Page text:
Minimal & Classic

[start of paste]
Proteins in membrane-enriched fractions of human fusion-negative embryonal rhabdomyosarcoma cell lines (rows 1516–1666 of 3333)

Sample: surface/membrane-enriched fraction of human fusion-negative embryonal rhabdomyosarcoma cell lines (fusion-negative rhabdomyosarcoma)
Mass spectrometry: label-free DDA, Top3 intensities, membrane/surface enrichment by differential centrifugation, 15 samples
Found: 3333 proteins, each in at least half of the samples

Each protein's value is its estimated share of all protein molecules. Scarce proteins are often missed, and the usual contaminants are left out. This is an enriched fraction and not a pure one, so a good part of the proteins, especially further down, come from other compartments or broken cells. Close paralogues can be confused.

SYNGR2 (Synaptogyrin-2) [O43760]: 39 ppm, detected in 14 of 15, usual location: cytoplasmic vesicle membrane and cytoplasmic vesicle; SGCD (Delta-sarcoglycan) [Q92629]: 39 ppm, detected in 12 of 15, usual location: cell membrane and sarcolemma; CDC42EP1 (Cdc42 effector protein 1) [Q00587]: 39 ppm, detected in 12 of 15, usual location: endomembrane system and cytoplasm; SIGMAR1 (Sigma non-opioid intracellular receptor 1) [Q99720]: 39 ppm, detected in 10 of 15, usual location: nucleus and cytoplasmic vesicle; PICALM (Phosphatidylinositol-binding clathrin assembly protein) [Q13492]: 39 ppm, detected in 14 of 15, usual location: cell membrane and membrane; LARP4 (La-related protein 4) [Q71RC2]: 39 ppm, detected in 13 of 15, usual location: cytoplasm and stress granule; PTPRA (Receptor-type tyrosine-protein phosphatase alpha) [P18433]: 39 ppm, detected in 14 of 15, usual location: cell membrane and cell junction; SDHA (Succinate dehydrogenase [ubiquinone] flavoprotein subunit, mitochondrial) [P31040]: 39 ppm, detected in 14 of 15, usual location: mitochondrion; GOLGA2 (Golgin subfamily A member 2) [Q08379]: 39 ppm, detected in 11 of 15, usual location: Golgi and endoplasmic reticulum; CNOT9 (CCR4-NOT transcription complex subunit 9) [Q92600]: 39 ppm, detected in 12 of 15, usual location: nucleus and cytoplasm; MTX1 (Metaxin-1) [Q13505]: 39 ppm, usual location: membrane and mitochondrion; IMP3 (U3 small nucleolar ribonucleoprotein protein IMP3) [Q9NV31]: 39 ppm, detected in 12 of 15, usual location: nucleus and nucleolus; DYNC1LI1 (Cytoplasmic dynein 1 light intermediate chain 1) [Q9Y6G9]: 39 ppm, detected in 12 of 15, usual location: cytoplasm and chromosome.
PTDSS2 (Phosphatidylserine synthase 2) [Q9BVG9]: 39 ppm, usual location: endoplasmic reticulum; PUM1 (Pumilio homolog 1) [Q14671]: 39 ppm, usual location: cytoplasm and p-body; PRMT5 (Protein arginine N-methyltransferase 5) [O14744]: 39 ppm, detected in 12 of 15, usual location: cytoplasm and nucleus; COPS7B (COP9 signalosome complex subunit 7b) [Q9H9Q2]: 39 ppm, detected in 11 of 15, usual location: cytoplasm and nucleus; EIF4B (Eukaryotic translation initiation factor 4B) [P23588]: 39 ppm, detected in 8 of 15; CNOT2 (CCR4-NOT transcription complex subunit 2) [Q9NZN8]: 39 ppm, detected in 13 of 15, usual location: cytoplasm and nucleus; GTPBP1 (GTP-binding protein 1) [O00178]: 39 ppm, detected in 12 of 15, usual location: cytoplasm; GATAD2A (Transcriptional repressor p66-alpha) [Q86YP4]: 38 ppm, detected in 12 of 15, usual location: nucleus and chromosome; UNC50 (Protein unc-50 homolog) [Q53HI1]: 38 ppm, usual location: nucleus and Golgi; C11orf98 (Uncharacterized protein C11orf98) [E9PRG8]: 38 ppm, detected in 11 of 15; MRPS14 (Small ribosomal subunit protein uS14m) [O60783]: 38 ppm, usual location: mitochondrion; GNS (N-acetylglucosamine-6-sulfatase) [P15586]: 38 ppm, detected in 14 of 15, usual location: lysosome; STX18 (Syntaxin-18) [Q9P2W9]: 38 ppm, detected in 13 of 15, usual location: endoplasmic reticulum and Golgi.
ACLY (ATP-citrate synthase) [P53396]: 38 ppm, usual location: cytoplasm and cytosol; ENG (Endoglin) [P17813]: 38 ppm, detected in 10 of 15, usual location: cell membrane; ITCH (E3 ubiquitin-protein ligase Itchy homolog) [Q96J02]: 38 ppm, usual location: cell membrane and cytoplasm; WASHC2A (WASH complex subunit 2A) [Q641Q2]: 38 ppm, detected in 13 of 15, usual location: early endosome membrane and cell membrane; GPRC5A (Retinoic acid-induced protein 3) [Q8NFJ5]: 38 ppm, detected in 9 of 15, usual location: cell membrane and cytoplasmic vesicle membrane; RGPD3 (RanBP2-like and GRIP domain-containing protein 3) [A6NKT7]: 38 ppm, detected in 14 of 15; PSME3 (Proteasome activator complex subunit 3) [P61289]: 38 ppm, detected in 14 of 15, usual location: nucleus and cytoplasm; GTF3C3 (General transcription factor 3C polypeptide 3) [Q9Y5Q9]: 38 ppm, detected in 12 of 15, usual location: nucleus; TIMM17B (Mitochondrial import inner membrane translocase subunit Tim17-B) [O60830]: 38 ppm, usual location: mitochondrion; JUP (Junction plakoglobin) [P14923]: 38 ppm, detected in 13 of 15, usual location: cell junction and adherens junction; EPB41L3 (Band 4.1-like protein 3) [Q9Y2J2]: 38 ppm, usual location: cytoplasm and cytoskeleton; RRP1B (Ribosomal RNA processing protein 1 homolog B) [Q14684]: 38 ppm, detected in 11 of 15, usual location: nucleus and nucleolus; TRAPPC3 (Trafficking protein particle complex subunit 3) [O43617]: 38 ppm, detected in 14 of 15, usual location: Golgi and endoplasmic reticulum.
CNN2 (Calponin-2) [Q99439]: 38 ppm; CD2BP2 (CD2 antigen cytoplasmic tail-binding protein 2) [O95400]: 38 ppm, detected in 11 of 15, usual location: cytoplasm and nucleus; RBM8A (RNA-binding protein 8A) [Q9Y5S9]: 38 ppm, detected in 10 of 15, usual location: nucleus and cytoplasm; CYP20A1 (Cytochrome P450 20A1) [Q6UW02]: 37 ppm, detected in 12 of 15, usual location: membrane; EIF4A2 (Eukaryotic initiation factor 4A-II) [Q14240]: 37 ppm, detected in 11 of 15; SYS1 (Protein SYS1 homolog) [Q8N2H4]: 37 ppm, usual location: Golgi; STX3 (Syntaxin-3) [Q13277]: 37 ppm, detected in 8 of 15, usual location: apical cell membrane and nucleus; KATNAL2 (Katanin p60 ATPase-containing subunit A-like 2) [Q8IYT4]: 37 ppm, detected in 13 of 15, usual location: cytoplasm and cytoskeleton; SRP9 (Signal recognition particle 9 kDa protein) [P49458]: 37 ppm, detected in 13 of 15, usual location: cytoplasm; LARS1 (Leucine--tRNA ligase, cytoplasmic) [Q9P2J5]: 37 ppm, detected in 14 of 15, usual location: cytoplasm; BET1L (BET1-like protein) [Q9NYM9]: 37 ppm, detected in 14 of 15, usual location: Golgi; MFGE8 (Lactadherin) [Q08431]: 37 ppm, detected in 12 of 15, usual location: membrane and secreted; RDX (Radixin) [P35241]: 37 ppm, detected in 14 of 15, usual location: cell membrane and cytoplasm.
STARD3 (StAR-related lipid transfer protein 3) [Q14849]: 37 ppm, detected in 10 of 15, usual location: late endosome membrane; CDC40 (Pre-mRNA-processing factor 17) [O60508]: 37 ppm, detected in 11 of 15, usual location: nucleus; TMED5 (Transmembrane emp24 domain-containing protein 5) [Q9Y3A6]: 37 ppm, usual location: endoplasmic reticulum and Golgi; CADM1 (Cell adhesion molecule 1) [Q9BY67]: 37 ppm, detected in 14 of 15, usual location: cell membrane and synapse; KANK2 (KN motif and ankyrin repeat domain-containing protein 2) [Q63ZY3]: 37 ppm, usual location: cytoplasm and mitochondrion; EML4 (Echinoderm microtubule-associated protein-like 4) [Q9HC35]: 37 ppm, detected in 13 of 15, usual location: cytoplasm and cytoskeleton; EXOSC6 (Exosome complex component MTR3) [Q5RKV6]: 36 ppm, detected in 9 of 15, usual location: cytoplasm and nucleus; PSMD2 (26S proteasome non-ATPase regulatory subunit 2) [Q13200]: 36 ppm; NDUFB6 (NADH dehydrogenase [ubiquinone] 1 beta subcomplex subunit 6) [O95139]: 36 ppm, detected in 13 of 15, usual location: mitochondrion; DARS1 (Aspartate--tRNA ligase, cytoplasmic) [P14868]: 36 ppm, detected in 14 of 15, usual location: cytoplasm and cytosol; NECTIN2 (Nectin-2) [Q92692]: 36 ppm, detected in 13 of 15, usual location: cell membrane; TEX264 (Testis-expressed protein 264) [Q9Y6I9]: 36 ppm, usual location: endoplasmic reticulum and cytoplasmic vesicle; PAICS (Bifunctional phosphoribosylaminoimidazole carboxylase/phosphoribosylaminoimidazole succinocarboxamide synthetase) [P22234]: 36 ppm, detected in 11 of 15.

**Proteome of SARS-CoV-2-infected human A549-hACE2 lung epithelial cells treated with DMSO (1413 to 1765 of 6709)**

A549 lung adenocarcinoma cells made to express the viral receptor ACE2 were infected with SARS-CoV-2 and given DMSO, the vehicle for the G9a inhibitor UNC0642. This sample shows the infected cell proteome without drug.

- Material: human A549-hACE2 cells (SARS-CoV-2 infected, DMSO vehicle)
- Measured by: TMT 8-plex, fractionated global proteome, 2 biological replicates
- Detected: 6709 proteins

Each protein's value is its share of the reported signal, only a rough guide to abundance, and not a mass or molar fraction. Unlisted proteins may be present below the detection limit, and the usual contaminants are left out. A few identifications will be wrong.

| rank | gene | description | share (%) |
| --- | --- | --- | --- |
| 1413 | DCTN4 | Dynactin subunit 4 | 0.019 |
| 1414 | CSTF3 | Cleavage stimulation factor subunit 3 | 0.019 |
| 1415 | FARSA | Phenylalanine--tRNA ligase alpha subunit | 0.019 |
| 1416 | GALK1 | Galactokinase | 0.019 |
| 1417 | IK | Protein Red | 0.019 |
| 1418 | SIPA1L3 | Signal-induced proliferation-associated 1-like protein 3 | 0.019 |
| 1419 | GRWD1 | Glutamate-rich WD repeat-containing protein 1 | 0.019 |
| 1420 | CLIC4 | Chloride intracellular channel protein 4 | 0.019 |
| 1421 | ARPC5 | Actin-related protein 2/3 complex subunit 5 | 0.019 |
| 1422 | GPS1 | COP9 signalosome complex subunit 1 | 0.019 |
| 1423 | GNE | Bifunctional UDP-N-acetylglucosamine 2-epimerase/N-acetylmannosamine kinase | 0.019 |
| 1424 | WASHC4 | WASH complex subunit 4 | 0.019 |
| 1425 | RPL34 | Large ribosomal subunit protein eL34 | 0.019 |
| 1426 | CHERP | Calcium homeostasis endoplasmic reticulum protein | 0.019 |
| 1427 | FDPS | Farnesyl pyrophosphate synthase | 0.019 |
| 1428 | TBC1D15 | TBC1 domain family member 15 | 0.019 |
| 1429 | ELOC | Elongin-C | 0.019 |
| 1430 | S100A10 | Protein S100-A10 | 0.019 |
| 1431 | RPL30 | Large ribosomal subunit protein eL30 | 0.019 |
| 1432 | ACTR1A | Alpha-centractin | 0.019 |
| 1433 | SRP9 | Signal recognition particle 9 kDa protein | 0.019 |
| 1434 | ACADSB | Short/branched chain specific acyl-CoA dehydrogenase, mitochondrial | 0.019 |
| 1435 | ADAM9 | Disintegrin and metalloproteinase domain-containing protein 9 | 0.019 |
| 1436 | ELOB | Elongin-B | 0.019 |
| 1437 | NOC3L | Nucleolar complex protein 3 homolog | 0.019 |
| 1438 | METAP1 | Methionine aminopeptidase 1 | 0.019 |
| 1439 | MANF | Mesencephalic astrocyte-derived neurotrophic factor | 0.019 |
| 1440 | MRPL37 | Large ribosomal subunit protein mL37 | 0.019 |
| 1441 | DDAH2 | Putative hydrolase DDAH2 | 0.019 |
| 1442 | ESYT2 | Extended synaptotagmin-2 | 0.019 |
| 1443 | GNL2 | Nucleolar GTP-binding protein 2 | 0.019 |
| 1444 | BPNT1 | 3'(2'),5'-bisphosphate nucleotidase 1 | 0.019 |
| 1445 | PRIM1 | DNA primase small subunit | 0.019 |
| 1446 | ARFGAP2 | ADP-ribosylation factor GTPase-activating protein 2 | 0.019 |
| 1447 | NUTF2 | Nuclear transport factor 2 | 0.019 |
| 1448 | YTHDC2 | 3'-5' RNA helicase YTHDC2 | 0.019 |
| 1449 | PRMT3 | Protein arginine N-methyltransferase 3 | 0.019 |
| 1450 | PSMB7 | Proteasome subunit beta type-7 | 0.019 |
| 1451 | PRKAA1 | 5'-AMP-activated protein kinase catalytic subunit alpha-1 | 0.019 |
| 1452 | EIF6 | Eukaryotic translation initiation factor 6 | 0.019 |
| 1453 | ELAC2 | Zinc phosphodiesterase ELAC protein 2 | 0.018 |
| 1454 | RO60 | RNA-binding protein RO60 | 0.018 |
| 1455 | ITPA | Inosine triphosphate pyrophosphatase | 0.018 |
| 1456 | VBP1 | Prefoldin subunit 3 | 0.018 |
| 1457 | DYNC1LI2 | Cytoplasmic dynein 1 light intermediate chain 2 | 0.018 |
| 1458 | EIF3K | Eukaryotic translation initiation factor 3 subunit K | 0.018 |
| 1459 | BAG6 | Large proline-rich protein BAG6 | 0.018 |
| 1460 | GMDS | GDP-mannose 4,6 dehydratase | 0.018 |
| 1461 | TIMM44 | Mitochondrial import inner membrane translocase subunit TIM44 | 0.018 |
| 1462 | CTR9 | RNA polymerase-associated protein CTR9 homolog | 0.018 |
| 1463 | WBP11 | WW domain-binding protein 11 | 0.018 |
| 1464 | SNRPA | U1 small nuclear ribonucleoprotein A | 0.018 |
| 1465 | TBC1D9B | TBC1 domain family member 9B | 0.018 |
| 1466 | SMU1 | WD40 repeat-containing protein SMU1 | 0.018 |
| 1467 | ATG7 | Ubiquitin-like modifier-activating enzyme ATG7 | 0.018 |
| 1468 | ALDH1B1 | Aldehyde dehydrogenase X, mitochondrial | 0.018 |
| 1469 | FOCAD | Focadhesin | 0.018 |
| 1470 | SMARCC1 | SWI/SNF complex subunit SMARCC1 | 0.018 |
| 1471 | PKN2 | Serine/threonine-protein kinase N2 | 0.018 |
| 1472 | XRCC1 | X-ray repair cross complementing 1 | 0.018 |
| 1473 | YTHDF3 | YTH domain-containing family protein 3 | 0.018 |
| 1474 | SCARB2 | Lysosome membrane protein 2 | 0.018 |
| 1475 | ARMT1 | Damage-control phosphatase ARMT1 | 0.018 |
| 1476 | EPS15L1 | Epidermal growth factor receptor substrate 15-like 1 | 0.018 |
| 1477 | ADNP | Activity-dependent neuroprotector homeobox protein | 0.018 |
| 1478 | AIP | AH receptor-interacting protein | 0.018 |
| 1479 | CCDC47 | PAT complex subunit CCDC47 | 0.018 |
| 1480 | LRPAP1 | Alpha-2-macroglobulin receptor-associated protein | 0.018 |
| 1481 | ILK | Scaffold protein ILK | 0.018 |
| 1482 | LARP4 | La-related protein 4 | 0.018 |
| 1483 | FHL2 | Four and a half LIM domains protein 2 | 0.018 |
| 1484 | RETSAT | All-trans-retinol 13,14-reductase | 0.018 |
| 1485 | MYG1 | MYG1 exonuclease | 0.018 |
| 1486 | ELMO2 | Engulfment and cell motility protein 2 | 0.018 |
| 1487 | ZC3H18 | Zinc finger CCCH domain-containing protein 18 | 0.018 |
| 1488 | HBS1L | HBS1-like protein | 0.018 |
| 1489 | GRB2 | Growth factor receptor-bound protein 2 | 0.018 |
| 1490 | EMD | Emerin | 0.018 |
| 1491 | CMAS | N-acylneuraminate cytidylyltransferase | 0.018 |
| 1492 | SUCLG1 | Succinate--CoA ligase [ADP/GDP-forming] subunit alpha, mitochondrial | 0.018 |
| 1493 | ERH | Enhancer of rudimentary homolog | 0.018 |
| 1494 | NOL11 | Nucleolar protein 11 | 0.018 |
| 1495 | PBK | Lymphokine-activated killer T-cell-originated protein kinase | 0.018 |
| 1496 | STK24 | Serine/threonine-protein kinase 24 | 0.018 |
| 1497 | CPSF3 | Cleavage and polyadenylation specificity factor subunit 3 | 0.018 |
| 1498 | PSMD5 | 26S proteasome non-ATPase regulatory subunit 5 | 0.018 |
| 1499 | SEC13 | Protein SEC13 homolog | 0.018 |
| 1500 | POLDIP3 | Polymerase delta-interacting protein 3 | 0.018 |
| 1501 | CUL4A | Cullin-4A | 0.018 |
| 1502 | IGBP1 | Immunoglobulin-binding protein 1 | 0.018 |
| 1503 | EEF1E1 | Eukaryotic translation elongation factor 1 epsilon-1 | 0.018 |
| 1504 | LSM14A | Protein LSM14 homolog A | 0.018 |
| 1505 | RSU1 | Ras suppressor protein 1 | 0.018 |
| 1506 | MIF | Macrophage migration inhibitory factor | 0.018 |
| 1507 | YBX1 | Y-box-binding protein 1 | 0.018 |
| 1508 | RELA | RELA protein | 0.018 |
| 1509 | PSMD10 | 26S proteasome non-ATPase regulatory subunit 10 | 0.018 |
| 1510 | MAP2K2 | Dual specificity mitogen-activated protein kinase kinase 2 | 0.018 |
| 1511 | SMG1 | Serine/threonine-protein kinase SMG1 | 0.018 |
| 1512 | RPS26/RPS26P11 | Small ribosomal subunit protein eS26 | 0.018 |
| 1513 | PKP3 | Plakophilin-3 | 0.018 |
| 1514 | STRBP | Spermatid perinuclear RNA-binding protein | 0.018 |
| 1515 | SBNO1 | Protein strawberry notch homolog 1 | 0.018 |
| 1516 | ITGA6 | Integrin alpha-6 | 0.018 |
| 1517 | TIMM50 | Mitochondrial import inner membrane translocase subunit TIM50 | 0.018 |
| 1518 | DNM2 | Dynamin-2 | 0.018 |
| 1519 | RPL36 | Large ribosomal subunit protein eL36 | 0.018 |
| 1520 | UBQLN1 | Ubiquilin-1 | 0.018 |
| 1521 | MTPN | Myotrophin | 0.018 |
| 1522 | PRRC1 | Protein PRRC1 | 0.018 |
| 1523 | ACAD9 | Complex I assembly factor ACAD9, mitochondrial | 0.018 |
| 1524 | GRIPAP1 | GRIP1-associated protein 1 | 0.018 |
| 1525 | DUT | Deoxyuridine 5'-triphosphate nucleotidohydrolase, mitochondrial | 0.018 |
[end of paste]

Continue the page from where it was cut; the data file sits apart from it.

In the 1990s it was no longer the done thing to follow fashion slavishly, a share contrast to the highly a la mode 1970s and 1980s. The phobia of being undressed was finally completely displaced by the fear of overdressing. When the designers Yohji Yamamoto, Issaye Miyake and Rei Kawakubo, founder of Comme des Garcons, became the toast of Paris fashion week in the early 1980s, their relentlessly monochrome, asymmetric and intellectual vision of clothing was a revelation. Since the early 1990s the collections of Martin Margiela, Helmut Lang, Hussein Chalayan, Miuccia Prada and Raf Simons have emphasized simplicity of shape and realistic form, focused of aesthetics over function and employed repetitive structures and serial systems or progressions. The principles materialize in the designers’ interpretations of deconstruction fashion, defined by Barbara Vinken as the demonstration of constructedness.Today’s Minimalism movement in fashion continues its futuristic slant, with a stronger emphasis on geometric structures and artificiality. Where the old Minimalism sees the human body as a primary structure, it has now become a network of fractured places dissected by lines. There is also a stronger focus on the creation of futuristic beings, or cyborg lookalikes, inhibiting a post-gender world, continuing the conversation of removing gender out of clothing. Aesthetic still trumps function, but with an emphasis on fluidity and simplicity over intricacies.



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